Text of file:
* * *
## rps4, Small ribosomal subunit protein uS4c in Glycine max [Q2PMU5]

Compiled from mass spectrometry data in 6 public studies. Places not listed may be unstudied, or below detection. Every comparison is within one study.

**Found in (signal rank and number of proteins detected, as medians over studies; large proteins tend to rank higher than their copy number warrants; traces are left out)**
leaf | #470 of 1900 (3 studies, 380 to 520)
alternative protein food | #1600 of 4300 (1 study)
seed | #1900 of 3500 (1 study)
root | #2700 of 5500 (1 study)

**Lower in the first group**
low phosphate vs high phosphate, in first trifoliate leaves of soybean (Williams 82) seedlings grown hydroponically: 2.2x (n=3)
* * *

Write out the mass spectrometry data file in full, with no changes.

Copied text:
## rps4, Small ribosomal subunit protein uS4c in Glycine max [Q2PMU5]

Compiled from mass spectrometry data in 6 public studies. Places not listed may be unstudied, or below detection. Every comparison is within one study.

**Found in (signal rank and number of proteins detected, as medians over studies; large proteins tend to rank higher than their copy number warrants; traces are left out)**
leaf | #470 of 1900 (3 studies, 380 to 520)
alternative protein food | #1600 of 4300 (1 study)
seed | #1900 of 3500 (1 study)
root | #2700 of 5500 (1 study)

**Lower in the first group**
low phosphate vs high phosphate, in first trifoliate leaves of soybean (Williams 82) seedlings grown hydroponically: 2.2x (n=3)